Anger over Australia crocodile hunter's baby stunt
( 2004-01-05 10:35) (Agencies)
Celebrity crocodile hunter Steve Irwin triggered outrage when he held his 1-month-old baby while feeding a snapping crocodile during a show at his Australian zoo.
In a show for the public and the media Friday, Irwin held his son in one arm while feeding a dead chicken to a large, lunging crocodile then put the baby on the ground and helped him walk toward the reptile's pond.
Irwin also received a warning from child-care authorities.
"He's one month old, so it's about time Bob got out there and did his first croc demo," the typically exuberant, khaki-clad Irwin told the crowd at his zoo in Australia's Queensland state.
The Seven network said it had been flooded with calls about the incident, which revived memories of pop star Michael Jackson dangling his baby from the balcony of a Berlin hotel in November 2002.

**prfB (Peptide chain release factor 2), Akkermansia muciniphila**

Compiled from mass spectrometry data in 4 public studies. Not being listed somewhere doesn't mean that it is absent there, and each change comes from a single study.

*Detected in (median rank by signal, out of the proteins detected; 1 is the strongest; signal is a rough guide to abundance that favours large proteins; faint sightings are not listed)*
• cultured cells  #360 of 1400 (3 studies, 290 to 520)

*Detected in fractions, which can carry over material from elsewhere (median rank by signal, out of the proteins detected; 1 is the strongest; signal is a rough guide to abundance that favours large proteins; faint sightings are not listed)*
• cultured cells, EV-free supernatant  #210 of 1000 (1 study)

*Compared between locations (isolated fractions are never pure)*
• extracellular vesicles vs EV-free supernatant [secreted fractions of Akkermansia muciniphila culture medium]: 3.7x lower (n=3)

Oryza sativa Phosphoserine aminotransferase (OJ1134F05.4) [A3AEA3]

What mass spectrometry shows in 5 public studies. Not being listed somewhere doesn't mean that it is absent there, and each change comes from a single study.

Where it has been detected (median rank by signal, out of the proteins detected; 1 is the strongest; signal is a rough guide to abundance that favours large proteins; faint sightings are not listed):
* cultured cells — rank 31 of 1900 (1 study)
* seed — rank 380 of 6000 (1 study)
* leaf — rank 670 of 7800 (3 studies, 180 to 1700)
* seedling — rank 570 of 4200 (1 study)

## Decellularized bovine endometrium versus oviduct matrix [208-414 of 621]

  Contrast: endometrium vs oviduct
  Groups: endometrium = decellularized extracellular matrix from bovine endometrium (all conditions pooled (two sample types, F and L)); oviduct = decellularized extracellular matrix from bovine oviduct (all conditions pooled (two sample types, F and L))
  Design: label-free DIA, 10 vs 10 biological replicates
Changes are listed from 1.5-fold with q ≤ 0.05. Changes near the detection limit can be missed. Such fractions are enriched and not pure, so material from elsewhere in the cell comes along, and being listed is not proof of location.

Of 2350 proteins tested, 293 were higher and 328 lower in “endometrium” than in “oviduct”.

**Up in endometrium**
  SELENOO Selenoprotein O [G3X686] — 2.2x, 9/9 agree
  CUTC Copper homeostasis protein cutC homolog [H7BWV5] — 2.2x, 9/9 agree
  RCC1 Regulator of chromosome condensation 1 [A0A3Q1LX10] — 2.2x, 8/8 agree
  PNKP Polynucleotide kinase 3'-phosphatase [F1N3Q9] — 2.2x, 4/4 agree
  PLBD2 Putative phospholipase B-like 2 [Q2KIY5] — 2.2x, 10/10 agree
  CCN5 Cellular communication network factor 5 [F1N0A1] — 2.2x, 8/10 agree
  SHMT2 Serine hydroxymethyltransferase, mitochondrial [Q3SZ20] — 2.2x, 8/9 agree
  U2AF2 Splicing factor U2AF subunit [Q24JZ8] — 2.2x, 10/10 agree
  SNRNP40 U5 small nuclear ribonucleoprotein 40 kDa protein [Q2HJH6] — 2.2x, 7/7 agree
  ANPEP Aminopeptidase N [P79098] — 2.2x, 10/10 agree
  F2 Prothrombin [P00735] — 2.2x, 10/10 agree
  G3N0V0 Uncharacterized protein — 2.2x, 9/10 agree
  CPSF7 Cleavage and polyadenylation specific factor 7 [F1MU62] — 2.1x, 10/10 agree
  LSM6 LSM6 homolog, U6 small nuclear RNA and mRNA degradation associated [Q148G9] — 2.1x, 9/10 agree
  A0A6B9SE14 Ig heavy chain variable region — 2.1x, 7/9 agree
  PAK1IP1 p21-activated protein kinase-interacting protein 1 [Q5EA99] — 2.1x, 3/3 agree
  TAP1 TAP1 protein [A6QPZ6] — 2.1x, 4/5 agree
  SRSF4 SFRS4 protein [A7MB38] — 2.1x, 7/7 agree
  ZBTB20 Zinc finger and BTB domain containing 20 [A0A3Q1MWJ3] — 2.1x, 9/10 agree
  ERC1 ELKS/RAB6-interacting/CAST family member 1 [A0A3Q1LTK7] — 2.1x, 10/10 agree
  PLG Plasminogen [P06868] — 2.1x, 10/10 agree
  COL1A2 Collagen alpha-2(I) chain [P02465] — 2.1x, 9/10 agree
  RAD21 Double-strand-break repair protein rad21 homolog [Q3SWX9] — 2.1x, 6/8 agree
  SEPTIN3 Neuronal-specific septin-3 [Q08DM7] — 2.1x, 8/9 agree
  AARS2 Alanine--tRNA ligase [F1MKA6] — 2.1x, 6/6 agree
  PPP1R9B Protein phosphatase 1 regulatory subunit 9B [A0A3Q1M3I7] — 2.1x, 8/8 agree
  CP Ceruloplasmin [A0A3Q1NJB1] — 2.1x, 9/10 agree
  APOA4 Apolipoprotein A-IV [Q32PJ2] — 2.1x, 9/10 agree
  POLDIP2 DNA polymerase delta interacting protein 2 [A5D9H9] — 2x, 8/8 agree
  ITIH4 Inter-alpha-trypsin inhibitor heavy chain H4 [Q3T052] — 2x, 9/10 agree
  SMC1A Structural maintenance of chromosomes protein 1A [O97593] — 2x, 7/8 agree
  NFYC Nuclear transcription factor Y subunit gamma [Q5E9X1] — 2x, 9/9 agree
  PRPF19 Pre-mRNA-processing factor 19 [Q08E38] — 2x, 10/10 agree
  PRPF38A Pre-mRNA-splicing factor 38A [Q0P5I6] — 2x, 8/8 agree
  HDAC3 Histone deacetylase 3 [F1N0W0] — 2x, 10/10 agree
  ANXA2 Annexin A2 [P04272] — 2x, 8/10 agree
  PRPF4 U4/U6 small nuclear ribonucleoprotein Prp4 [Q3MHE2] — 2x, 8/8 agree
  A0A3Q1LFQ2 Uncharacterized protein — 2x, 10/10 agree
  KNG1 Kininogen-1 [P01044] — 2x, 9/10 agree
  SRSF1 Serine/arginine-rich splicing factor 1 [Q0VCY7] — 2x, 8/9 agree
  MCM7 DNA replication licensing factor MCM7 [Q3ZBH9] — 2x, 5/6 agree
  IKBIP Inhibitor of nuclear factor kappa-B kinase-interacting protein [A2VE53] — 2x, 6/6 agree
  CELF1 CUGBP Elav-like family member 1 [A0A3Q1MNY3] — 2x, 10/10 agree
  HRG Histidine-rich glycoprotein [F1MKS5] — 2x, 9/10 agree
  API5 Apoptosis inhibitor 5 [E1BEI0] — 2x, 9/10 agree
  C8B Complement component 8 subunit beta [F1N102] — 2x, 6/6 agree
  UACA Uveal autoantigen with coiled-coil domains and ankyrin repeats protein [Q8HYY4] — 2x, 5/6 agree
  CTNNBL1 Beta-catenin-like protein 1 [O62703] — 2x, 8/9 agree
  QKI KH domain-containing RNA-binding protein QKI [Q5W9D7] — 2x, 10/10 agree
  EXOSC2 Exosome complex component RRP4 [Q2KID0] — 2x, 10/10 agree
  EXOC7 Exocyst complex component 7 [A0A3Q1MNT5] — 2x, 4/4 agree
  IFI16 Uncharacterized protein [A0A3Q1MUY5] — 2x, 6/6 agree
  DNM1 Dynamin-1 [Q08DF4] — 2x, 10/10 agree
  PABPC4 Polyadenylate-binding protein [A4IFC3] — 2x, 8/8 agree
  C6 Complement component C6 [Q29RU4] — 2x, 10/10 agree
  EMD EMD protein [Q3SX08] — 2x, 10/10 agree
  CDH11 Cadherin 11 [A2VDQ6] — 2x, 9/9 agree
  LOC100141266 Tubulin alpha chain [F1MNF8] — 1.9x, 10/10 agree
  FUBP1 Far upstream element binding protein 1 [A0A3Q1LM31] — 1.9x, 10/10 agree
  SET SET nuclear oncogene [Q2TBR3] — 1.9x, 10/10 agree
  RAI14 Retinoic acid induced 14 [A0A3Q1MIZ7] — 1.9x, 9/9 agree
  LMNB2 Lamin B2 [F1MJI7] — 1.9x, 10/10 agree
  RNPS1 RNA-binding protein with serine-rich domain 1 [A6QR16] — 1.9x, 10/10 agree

"The phones ran hot, pretty much universally in outrage at what he had done," Seven news producer Dave Salmon told Reuters.
Irwin, supported at a media conference by his father Bob, wife Terri and 5-year-old daughter Bindi, told reporters he had been a safe working distance from the crocodile and that it was important to teach his children crocodile awareness.
"It is all about perceived danger. In front of that crocodile I was in complete control. Absolute and complete control. That is my profession," he said.
"I would be considered a bad parent if I didn't teach my children to be crocodile savvy because they live here, they live in crocodile territory."
Irwin's television show, "The Crocodile Hunter," has achieved international success. He starred in the 2002 movie "The Crocodile Hunter: Collision Course."
Queensland Acting Premier Terry Mackenroth said a government office for child welfare had spoken to the Irwin family to ensure there would be no repeat performance.
"I think that any parent looking at that would think that it is not the smartest thing to do with a one-month, or a year-old or even a five-year-old child, to take them inside a crocodile pen," Mackenroth told reporters.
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